• The cash is typically retreived by the merchant in person (typically in Retail Store or a B2B Showroom)
  • Within the POS the Cash Transaction takes place and this is recorded to a Cash Payment Method and Cash Account in the ERP

 

When are funds captured?

Technically, merchants are not supposed to capture payments until they ship their buyers order. Not 100% of merchants abide by this rule, but we must provide software which will support what is required. Below are several payment related scenarios including instances when a shipment may be split or delayed which impacts CC authorizations.

 

Merchant Payment Scenarios

Purchase with Terms

Buy online, don't pay anything today, once the order is in Acumatica we'll send you an invoice. Buyers are expected to pay within the requirements of their Terms agreement. Sometimes paid by check or via CC transaction.

Authorize and Capture during eCommerce checkout

Many B2C/D2C Merchants ship their products within 24 hours of receiving orders (or within a reasonable amount of time) so they simply Authorize and Capture at the time of submitting checkout on the eComm platform.

Common with:

  • B2C - I'd say 80%+ B2C simply capture at checkout
  • B2B - used with Brand new customers or guest customers. Especially when the merchant is confident items will ship quickly.

How it's solved

In this case, any payment gateway provided by the eCommerce platform can be used. Funds are captured in the eComm site. A reference to the payment is sent into Acumatica and the payment is associated with a specific Payment Method in the ERP. Majority of our customers use this. Especially B2C merchants

Auth on eComm, Capture in ERP (Personalized items, back orders)

In some cases, the merchant must prepare the product before shipping, or they must wait till the items are back in stock before shipping.

Imagine a personalized item. Consumer buys it, the merchant must prepare it (which can take 1+ week) then they ship it. An example is a custom tshirt printer, or a merchant who engraves goods with custom designs.

Common with:

  • B2C who sell personalized/configured items (Jewelry, personalized goods, some furniture/home goods)
  • B2B - This is often a requirement of B2B merchants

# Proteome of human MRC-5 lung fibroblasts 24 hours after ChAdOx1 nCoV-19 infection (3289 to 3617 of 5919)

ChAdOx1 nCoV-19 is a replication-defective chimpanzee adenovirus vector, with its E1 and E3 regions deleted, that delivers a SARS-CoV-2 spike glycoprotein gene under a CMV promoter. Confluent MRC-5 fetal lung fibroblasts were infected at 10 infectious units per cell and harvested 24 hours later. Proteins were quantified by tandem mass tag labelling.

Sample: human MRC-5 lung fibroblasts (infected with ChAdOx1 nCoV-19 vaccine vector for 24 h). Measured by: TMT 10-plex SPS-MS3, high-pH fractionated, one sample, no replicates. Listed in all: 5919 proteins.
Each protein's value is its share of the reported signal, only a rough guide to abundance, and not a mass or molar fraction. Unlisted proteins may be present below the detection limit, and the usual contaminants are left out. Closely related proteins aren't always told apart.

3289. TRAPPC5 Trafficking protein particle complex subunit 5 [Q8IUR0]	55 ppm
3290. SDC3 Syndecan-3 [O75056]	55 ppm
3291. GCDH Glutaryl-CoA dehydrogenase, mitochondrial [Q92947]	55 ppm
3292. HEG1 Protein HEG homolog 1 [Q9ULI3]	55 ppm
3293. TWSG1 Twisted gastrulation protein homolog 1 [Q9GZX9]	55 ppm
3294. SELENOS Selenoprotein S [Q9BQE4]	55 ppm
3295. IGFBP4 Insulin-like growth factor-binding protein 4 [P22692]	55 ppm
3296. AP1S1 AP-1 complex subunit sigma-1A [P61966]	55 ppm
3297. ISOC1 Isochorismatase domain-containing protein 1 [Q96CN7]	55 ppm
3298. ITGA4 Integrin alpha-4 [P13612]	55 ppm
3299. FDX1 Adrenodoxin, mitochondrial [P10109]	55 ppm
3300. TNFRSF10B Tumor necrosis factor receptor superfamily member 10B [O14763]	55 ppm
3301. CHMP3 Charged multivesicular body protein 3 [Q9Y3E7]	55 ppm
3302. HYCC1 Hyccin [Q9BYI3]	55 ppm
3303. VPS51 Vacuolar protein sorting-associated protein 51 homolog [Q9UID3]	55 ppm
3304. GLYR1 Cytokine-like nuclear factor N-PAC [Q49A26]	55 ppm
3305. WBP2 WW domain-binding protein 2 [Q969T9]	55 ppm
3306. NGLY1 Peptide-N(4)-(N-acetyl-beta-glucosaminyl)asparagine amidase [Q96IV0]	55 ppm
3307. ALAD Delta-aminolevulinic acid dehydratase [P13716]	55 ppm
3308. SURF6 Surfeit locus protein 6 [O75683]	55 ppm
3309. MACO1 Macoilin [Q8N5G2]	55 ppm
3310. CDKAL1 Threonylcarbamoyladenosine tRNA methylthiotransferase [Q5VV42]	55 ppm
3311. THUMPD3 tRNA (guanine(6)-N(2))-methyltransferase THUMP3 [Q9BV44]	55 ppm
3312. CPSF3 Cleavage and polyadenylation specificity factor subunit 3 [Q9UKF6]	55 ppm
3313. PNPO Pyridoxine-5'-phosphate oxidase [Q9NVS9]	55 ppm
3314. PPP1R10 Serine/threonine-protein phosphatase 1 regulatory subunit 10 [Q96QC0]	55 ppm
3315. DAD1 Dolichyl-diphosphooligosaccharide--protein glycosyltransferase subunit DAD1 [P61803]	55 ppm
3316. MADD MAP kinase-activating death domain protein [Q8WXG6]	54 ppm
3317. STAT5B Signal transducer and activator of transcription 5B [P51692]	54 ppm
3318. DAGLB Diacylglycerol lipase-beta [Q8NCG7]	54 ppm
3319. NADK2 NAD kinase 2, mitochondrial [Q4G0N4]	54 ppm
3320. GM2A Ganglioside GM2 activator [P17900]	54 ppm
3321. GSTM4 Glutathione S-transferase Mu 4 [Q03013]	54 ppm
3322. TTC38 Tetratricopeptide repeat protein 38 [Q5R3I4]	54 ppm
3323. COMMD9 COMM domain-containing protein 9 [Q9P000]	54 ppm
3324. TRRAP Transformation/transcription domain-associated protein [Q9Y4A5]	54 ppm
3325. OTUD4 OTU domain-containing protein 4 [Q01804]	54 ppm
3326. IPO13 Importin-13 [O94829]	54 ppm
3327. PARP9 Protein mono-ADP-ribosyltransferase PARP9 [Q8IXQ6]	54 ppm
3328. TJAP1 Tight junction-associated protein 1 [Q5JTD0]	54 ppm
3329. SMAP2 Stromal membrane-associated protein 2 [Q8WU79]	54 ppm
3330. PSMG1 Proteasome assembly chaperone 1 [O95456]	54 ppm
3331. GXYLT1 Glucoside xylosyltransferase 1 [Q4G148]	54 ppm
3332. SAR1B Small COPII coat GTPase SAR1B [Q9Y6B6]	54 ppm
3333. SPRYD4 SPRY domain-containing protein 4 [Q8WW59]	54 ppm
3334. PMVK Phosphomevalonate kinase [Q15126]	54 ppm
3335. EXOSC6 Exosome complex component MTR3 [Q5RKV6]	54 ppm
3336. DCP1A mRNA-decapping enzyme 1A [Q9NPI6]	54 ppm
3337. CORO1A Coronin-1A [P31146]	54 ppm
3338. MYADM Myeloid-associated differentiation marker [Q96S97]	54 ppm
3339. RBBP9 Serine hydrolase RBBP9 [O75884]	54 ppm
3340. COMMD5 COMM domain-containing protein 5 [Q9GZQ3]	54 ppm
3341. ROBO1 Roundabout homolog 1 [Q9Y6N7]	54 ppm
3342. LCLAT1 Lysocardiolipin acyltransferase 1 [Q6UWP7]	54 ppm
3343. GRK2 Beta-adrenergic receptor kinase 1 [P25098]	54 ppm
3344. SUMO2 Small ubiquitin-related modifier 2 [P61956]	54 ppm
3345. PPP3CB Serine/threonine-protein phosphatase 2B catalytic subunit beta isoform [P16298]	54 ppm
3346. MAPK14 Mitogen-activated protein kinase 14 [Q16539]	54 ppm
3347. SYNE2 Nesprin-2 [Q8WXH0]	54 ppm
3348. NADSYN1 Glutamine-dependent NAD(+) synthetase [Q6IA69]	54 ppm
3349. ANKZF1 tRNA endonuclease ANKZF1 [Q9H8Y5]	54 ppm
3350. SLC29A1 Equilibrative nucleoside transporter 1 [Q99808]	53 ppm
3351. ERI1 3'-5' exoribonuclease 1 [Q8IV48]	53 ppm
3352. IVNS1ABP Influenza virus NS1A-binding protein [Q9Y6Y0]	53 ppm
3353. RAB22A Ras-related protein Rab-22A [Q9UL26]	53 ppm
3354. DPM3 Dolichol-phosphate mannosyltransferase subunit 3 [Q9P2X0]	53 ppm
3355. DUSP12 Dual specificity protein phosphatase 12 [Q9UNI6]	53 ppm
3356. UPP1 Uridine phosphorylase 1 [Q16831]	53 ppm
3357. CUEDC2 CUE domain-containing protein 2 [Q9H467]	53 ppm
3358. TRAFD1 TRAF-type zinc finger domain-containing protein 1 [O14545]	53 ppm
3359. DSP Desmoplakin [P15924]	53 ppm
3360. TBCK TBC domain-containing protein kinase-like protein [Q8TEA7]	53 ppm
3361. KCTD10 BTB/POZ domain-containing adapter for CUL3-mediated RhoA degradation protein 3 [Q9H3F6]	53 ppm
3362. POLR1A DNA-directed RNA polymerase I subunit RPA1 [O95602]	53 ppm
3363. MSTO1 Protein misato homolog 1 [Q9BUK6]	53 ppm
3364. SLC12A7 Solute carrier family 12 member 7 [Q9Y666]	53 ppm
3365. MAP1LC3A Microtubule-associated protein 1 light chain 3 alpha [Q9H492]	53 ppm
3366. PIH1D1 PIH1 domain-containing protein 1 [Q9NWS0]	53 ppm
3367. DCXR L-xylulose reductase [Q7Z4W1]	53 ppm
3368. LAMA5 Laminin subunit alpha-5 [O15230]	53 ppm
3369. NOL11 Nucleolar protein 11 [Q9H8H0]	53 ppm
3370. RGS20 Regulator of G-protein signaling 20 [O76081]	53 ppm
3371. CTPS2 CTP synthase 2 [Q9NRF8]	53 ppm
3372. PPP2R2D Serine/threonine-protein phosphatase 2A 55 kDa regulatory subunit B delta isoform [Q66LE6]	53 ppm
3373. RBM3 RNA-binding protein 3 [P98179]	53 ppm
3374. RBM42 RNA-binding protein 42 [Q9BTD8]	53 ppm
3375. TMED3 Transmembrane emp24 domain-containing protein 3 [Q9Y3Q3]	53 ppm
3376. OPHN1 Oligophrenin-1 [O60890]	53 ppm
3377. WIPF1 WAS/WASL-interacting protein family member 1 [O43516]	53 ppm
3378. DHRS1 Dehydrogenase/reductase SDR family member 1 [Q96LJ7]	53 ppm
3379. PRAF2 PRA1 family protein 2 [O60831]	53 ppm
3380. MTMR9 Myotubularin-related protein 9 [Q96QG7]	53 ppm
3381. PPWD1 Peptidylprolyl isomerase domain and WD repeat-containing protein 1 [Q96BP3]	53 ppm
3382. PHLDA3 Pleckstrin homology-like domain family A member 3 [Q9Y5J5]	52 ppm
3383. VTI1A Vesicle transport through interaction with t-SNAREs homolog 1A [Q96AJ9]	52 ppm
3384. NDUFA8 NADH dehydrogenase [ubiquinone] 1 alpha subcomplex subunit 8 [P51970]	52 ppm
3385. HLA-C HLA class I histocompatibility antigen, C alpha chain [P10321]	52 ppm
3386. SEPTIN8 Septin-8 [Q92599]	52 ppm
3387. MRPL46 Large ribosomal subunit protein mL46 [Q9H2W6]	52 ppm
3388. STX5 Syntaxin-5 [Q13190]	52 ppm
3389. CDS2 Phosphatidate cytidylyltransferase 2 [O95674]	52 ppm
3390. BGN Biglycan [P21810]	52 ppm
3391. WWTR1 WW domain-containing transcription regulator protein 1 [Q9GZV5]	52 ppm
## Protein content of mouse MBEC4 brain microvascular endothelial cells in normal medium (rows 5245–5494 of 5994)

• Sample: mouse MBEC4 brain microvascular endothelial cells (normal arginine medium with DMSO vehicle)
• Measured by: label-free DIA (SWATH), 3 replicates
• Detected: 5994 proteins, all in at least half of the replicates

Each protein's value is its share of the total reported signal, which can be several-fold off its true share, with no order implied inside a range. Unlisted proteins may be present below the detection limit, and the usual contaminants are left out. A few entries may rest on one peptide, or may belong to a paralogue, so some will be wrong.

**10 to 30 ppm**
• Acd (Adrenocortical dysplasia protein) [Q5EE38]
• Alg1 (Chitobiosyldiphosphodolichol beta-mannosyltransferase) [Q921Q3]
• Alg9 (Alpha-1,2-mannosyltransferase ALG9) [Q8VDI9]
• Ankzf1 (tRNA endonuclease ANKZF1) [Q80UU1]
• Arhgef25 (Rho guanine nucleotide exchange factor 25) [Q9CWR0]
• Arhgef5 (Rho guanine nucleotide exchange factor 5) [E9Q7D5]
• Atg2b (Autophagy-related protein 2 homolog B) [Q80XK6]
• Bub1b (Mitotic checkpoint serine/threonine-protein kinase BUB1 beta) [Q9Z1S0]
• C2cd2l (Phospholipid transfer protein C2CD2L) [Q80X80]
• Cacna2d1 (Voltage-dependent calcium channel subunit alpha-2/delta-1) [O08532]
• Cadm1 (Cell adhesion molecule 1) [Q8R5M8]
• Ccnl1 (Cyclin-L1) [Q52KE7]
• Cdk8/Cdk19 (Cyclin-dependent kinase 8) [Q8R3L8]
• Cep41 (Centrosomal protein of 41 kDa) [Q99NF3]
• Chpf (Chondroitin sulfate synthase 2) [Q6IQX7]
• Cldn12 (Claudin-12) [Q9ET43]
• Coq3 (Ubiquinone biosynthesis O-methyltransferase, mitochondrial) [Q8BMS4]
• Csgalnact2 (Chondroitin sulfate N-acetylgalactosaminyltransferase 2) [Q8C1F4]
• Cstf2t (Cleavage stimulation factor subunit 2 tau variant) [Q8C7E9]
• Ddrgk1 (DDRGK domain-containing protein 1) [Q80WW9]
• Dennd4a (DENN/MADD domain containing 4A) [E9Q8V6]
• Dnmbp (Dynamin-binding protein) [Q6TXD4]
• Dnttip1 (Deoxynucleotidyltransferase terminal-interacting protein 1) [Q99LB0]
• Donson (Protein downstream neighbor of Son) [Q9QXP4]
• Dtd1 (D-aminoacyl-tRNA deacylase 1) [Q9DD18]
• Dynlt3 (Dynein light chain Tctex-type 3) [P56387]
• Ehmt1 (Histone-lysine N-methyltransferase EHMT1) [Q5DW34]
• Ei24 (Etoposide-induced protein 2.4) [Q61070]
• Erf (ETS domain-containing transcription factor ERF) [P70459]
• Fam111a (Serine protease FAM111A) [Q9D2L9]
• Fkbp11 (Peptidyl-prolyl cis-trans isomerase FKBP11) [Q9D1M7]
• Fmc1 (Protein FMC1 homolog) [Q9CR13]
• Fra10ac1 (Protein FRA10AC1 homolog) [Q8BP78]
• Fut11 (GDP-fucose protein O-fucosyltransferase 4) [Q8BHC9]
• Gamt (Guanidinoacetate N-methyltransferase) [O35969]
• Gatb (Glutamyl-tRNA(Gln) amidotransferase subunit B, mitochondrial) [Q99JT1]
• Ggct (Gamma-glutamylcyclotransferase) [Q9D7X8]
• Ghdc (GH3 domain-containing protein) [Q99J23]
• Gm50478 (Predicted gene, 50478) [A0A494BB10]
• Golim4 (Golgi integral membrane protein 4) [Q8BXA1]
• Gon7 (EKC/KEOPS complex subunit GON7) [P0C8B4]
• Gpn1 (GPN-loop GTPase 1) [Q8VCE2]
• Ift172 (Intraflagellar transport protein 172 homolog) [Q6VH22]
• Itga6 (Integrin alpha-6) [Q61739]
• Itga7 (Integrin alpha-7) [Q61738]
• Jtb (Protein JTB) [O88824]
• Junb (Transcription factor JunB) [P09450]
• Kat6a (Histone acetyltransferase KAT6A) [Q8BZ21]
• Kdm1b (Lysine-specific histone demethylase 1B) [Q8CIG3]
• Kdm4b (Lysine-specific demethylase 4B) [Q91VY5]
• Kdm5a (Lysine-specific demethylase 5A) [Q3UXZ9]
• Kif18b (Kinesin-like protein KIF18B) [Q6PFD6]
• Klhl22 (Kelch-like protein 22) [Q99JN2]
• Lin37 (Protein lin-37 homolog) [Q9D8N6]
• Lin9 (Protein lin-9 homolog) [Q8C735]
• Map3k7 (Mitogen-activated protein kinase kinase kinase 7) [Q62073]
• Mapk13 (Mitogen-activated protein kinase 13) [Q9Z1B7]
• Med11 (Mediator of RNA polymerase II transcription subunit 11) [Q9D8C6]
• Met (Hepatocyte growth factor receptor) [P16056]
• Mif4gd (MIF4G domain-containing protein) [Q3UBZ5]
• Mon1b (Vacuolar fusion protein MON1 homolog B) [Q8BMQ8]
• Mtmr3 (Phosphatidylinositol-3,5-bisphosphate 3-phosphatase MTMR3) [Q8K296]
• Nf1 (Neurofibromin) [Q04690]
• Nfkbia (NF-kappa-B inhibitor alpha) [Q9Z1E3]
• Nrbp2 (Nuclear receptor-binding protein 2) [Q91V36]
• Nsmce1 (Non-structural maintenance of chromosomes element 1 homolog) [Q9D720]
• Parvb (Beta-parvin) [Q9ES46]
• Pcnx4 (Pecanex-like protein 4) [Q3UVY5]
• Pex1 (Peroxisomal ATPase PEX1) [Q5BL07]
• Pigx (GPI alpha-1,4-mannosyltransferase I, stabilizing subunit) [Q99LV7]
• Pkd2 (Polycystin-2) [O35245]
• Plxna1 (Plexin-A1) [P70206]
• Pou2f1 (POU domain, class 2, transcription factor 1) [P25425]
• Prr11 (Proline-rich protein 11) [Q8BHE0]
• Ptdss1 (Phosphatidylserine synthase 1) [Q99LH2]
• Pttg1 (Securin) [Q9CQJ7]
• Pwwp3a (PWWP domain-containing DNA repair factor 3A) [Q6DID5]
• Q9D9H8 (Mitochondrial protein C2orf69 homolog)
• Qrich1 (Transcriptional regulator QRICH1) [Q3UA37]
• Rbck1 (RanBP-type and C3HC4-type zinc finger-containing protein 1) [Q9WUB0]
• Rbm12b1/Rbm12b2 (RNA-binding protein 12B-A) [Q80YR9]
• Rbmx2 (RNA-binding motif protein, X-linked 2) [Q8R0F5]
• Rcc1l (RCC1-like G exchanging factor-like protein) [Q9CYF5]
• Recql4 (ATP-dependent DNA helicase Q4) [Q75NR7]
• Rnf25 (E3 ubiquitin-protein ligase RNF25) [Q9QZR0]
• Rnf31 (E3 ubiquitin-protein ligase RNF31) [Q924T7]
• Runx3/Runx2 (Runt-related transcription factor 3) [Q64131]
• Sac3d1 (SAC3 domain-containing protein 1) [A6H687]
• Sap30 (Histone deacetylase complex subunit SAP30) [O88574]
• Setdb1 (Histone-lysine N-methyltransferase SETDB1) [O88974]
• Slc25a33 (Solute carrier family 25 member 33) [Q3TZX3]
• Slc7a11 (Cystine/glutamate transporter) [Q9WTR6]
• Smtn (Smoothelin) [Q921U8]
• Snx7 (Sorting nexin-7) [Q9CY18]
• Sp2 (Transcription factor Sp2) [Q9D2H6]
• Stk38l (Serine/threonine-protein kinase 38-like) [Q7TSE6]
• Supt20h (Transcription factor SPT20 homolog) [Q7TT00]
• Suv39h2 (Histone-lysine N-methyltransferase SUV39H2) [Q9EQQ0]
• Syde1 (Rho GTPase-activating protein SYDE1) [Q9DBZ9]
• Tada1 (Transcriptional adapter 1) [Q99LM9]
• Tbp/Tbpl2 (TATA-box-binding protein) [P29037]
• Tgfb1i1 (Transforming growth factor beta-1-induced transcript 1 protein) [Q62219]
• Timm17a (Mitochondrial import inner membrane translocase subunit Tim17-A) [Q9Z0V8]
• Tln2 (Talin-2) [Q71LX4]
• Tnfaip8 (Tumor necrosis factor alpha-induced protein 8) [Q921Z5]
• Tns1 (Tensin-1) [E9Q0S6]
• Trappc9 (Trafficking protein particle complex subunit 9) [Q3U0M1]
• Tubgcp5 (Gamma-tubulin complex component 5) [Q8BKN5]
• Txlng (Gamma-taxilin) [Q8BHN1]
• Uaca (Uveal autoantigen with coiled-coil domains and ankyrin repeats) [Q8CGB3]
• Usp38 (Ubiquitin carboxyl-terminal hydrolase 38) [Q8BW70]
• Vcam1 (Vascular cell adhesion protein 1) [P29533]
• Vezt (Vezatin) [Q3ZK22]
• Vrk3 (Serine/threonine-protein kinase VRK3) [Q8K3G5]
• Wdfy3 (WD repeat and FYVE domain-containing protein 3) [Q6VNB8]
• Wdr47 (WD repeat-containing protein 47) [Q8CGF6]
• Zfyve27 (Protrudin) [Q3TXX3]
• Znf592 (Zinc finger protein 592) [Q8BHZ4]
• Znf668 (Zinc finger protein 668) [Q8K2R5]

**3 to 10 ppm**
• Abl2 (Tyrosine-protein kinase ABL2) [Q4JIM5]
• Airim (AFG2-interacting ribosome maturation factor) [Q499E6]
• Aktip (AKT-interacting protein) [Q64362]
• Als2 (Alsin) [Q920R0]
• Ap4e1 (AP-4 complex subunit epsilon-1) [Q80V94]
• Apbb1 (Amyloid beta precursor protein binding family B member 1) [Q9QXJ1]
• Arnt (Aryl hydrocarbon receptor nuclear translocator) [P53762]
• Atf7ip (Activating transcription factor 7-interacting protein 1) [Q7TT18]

Auth on eComm, Capture multiple times in the ERP (Split Shipments)

In this scenario, an order comes in with (let's say) 3 line items. The merchant can ship 2 line items today, but the 3rd item needs to be prepared and will not ship until three weeks from today.

In this case, the merchant will capture the funds for the first 2 line items. This will close out the current payment authorization. When it's time to ship the 3rd line item they will need to Authorize and Capture the funds for the 3rd line item.

Some merchants will simply capture 100% of the funds with the first shipment, but this is not the proper process and often if high volume brands do this their customers complain.

Common with:

  • B2C - nearly all merchants face some split shipment situations. Sometimes the order must be fulfilled by different warehouses, 3PLs or Drop Ship vendors. Also, merchants want to ship what they have immediately.
  • B2B - This is very common with B2B merchants. Sometimes it is due to inventory levels, production timelines, ship via different warehouses. Imagine an order with 100 line items. It's common for 75% to be ready to ship today, but the other 25% to need to ship later. Happens all the time.

Auth on eComm/Capture much later in ERP (Back Order, Seasonal, Pre Order)

In this case, the items are bought today, but the merchant and the buyer understand that they won't be shipped for many months. You see this with seasonal companies (holiday companies, nurseries, building supply or landscaping companies, made to order, etc)

Common with:

  • B2C - Not super common in B2C unless it's a particular industry/brand. Imagine a brand taking pre-orders on a new product line. They will sell online, know the exact number of products needed, then go into production and ship the items many months later.
    • We also see this with Landscape companies and Nurseries. Buy your plants today, they ship when it's the right season to plant them.